Von Braschler, the author of Conversations with the Dream Mentor, was the guest on Tuesday night. "You feel like you're totally awake for the first time; ironically it's when you're asleep," Braschler said about lucid dreaming. He suggested this kind of controlled dreaming could be induced by conscious intent and self hypnosis.
Becoming lucid or aware that he's dreaming while in the dream state was just a first step for Braschler. Even though he could attain the lucid state, he felt directionless while in it. It was at this point he sought out a dream teacher who could guide him through new experiences. Interestingly, his teacher is a non-physical being who inhabits the dreamscape. To invite a dream mentor into your life, Braschler suggested a meditation where you "visualize a clean white slate," and then use symbolic pictures to convey what you are looking to explore.
"I've certainly gone to places that aren't of this world," Braschler said of his adventures in the dream world, where there are "realms within realms." In one such journey, he told of visiting "heaven," but it wasn't what one would expect. It was a "frightening place," he said, where angelic beings and overlords were pushing carts in a "kind of enslaved" manner underneath a huge waterfall of light.
Lucid Dreaming: Reality Check
A practice Von Braschler has utilized in his work is lucid dreaming. That is the state of consciously being aware that you are dreaming while in a dream, which can be a gateway to all sorts of fascinating experiences. It's a state that one might have spontaneously on occasion, but a bit trickier to have at will. One induction technique developed by pioneering lucid dream researcher, Stephen LaBerge, is to carry out frequent "reality checks" during the day, with the idea that this routine might carry over into your dream behaviors. Here's how this works. A reality check is simply looking at any object that contains text (i.e. sign, letter, book etc.), then looking away for a couple seconds, and then looking back at the text. If the text hasn't changed, you are not dreaming. The interesting thing about this is, in a dream state, text will rarely stay stable, and when you turn away and look back it will have morphed into something else.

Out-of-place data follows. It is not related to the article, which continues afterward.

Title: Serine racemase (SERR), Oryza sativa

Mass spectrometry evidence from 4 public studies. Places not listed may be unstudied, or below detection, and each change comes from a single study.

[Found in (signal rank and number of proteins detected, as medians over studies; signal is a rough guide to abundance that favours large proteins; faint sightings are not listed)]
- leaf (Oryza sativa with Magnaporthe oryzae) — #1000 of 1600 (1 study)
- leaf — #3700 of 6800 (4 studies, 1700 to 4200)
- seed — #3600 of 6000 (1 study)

Needless to say, it's a very strange experience when you conduct a reality check in a dream state, and find out you are actually dreaming! Awhile back, when I was on a lucid dreaming kick, I conducted reality checks using a watch with an hourly timer to remind me to do it. Unfortunately, the watch's alarm proved to be a bit of an annoyance in public situations! A more high tech lucid dreaming aid, is the Nova Dreamer, a mask you wear while sleeping. It's able to detect when you go into REM (dream state) and notify your dreaming brain to become aware of this by flashing light signals.